Kingdom Hearts: Birth by Sleep is the only Kingdom Hearts game released on the Playstation Portable. It was then re-released on the Playstation 3 and 4 in the Final Mix collections. There are three playable characters: Terra, Aqua and Ventus, who have a considerable role in Kingdom Hearts 3. In fact, Aqua’s story continues in Kingdom Hearts 2.8.
Kingdom Hearts: Birth by Sleep takes place ten years prior to the original Kingdom Hearts and follows three trainee Keyblade Masters: Terra, Aqua and Ventus. They all reside with their teacher Master Eraqus who along with Master Xehanort assesses Terra and Aqua for their Mark of Mastery exam. Whilst Aqua is worthy of becoming a Keyblade Master, Terra is unable to stop himself from succumbing to the darkness in his heart. This attracts the attention of Xehanort, who encourages him and Ventus to succumb to their darker urges throughout the game.
After Yen Sid, a former keyblade master, requests for Eraqus and his pupils to investigate the darkness that has been corrupting the different worlds. This presents a new opportunity for Terra to impress him and gain his Mark of Mastery. Meanwhile, Ventus continues to meet a mysterious masked boy: Vanitas, who works with Xehanort to get Ventus to leave Eraqus and the others. Thus, Ventus finds himself going after Terra whilst Aqua, under Master Eraqus’s orders leaves on her mission with the added tasks of watching Terra and ensuring that Ventus returns home.
During the game, Xehanort manipulates Terra into tapping into the dark powers within him. Aqua believes that Terra is stronger than this however, Ventus fears that Terra is changing. Terra discovers that Vanitas is the dark half of Ventus’s heart and that he was the former pupil of Xehanort prior to his heart being split in two. This is done so that Xehanort can gain the all powerful keyblade known as the χ-blade, which can only be unlocked through Ventus and Vanitas, and it is the only keyblade that can summon the door to Kingdom Hearts.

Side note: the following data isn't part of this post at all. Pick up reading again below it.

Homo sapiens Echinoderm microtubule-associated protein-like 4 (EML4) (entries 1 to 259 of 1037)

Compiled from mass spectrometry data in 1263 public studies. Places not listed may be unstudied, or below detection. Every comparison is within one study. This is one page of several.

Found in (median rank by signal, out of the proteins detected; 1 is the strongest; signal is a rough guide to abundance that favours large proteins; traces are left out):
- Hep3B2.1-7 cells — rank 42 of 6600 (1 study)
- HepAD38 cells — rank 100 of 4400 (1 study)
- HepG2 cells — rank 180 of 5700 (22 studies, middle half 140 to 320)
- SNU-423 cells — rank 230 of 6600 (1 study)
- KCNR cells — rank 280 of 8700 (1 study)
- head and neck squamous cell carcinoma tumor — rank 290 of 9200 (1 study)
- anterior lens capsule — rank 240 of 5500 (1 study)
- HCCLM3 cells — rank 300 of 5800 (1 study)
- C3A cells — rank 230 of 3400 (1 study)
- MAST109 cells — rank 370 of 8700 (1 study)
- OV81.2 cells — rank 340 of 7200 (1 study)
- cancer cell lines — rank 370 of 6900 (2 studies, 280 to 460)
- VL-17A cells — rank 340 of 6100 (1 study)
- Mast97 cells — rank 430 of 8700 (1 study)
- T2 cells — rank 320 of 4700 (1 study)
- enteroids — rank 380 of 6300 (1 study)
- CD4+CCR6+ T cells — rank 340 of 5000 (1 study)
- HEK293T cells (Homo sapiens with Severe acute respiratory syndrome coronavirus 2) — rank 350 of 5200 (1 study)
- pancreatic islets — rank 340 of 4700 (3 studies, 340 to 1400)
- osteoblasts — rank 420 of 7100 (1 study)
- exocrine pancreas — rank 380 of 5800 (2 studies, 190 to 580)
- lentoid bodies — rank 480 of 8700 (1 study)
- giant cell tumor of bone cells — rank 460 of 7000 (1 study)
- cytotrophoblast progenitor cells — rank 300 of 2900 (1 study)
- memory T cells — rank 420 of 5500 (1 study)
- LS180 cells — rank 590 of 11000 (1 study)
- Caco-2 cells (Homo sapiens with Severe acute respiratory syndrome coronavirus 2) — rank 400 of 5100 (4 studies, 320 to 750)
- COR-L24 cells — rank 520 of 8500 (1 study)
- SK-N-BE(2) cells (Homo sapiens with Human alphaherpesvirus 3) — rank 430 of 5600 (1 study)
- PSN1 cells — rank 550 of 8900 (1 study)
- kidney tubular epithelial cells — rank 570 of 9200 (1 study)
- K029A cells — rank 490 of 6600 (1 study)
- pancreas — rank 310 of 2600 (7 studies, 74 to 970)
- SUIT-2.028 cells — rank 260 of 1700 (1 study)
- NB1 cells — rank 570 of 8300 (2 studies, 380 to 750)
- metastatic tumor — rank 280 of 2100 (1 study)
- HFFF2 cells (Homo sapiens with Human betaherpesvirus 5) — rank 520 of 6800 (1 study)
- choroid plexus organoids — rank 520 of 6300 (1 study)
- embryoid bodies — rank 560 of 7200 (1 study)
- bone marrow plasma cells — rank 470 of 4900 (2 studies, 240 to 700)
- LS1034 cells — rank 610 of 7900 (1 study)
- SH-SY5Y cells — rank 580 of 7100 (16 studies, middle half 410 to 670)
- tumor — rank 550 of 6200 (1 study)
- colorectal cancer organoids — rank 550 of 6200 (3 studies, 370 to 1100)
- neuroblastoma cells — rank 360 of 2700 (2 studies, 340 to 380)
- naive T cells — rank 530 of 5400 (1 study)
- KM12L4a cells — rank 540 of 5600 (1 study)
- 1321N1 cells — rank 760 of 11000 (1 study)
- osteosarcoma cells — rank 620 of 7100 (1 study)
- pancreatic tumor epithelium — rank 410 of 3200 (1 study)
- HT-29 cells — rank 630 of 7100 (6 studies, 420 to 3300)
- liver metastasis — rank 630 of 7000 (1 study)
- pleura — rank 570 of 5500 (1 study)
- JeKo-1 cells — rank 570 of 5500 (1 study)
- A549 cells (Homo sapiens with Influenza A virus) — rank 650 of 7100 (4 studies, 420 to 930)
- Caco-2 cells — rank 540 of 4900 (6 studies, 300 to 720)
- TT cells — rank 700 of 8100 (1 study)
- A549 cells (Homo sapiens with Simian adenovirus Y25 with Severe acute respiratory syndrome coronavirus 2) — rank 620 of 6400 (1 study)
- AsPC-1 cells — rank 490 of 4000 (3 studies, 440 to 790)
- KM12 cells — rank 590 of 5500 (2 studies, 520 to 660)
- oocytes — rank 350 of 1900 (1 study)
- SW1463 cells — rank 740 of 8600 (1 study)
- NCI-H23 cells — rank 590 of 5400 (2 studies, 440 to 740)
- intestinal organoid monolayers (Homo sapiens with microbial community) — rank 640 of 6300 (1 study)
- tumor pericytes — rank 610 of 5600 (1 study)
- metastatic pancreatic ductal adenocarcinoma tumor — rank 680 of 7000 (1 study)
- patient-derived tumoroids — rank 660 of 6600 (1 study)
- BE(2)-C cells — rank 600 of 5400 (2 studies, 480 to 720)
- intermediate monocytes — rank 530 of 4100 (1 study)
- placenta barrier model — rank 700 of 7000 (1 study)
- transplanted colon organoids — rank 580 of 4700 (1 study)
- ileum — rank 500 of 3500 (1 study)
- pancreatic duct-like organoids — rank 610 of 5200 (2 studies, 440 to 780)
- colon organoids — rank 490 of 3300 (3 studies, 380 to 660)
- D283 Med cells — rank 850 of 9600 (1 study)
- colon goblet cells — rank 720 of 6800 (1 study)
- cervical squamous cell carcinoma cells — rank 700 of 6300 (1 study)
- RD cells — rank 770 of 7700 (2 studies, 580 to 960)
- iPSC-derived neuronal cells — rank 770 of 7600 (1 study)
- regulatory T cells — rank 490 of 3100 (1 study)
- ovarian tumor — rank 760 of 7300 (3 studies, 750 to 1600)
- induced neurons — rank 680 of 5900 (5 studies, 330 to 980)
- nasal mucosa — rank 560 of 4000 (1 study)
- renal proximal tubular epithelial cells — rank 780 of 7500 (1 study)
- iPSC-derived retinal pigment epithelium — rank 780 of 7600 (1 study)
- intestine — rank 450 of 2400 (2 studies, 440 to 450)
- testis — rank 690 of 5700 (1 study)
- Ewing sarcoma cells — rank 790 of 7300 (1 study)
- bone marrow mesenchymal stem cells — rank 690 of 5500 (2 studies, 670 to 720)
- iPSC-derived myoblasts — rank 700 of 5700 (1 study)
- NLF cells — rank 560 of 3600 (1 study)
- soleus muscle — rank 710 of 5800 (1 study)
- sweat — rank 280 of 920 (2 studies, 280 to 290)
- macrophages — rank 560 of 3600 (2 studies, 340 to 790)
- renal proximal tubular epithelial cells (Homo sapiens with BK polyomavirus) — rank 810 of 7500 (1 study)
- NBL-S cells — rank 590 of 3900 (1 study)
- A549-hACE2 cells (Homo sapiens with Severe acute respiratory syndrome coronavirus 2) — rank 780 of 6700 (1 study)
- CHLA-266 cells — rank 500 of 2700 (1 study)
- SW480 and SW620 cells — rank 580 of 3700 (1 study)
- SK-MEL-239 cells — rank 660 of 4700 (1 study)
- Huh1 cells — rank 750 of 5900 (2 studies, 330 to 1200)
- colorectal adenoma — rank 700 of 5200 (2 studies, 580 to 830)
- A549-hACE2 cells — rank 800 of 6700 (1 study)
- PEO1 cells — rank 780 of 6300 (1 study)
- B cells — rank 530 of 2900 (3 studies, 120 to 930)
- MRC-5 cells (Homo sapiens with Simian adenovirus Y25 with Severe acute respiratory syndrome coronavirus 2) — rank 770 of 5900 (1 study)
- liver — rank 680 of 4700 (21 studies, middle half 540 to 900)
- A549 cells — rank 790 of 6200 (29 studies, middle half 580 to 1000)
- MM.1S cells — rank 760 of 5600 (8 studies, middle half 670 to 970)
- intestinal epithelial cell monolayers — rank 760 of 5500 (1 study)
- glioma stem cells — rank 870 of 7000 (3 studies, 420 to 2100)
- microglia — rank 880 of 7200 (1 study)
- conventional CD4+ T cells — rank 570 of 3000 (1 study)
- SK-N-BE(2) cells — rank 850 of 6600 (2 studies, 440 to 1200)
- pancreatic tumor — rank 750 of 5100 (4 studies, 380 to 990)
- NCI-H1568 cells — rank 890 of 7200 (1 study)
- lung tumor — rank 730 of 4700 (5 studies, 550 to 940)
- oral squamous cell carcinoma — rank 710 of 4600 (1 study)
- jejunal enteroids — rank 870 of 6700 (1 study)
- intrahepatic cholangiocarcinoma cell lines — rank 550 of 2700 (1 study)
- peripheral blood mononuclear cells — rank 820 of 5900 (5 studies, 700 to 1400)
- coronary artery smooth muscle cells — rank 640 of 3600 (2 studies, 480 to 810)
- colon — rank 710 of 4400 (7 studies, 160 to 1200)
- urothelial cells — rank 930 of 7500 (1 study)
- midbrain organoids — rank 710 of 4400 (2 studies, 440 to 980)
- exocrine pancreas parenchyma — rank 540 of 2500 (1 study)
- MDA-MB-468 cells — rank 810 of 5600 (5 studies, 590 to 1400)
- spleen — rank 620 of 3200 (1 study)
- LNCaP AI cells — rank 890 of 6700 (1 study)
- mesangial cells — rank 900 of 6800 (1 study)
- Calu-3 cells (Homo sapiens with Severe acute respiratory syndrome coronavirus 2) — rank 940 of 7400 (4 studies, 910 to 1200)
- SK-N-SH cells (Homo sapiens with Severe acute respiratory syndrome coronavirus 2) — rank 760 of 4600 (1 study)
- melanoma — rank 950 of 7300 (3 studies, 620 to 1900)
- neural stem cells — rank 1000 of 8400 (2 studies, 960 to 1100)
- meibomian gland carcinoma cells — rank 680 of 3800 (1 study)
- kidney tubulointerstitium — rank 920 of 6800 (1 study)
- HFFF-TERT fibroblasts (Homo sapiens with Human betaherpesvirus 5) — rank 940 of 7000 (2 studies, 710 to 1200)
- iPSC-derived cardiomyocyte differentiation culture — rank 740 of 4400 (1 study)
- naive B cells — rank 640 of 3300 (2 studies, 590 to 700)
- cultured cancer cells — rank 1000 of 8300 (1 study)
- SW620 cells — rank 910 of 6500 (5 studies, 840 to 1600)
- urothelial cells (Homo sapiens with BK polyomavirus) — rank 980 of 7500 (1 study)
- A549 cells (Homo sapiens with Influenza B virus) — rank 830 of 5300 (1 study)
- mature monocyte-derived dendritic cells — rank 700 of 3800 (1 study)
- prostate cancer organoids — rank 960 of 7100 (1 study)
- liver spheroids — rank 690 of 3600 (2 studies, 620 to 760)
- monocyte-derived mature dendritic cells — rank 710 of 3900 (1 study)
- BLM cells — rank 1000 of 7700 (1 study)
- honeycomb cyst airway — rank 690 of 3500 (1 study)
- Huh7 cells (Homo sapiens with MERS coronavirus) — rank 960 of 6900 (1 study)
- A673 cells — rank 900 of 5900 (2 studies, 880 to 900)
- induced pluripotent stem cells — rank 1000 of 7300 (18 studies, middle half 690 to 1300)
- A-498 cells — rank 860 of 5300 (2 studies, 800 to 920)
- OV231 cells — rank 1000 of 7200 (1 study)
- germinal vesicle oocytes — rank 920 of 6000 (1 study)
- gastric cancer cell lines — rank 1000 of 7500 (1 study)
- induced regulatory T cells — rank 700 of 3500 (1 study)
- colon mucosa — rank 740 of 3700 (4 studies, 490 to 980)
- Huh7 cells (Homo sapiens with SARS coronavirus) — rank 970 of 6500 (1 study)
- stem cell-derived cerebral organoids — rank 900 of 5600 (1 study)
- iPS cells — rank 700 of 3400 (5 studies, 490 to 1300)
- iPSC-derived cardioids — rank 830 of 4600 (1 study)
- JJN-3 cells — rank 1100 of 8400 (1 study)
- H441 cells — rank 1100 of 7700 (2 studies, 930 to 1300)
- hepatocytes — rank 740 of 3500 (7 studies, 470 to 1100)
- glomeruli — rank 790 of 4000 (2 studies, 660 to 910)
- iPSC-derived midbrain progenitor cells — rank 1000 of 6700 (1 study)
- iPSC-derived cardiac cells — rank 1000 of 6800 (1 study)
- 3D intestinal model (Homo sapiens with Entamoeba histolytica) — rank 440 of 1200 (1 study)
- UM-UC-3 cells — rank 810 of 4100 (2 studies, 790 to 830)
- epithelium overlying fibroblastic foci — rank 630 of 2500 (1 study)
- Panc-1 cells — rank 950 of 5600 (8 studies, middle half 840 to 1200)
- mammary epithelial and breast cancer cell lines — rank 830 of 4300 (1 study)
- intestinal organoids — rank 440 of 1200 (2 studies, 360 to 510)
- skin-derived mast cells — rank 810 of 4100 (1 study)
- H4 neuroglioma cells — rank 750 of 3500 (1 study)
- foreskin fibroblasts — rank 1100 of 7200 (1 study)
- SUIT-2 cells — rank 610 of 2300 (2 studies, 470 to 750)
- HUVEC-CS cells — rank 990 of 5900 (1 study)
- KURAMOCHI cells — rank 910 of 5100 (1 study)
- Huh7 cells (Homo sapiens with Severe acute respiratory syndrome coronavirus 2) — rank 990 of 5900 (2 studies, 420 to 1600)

Terra and Aqua swear to protect him, however it appears that in the end Xehanort succeeds with his goal. He temporarily gains the χ-blade and Terra finds his body possessed him. Meanwhile, Ventus falls into a deep sleep after battling Vanitas to seal the χ-blade, and Aqua, in a bid to save both of her friends finds herself trapped in the Realm of Darkness.
This will immediately tie-into Aqua’s story in Kingdom Hearts 2.8, and expands upon the original trio’s backgrounds and how they all had the ability to summon the keyblades.
Kingdom Hearts: Birth by Sleep has a significant similarity to the main games in the franchise when compared to the DS spin-offs. Undoubtedly, this was due to the use of a Playstation system instead of relying on the Nintendo DS systems. The controls are therefore easy to use, and it doesn’t take long to get through each worlds. You have the option of three characters to play as. Although the narrative suggests that each will go to different worlds depending on the character you choose, this doesn’t happen but merely changes the order of the worlds that you travel in.
I found that the combat system was easy to use, with the shotlock system introduced to make it simpler to battle a large number of enemies. Compared to the other games, there’s a command board game that enables you to level up your commands and abilities by pitting you against the other keyblade wielders. On this, you can obtain new abilities and level these up by running around a board to obtain a certain amount of points. It makes it feel less like a grind than it felt in the DS games. However, although easier to use, I found that it did have its flaws as a slip of your finger could find you wasting supplies or even wasting attacks on weaker enemies. I praise the story for its originality but it did feel like an expansion on world-building and Xehanort’s background than anything else.
The gameplay felt similar to the remainder of the games in the series with experimental aspects thrown in to test the waters for Kingdom Hearts 3. Overall, Kingdom Hearts: Birthy by Sleep does a pretty good job as a prequel that doesn’t feel too forced into the franchise.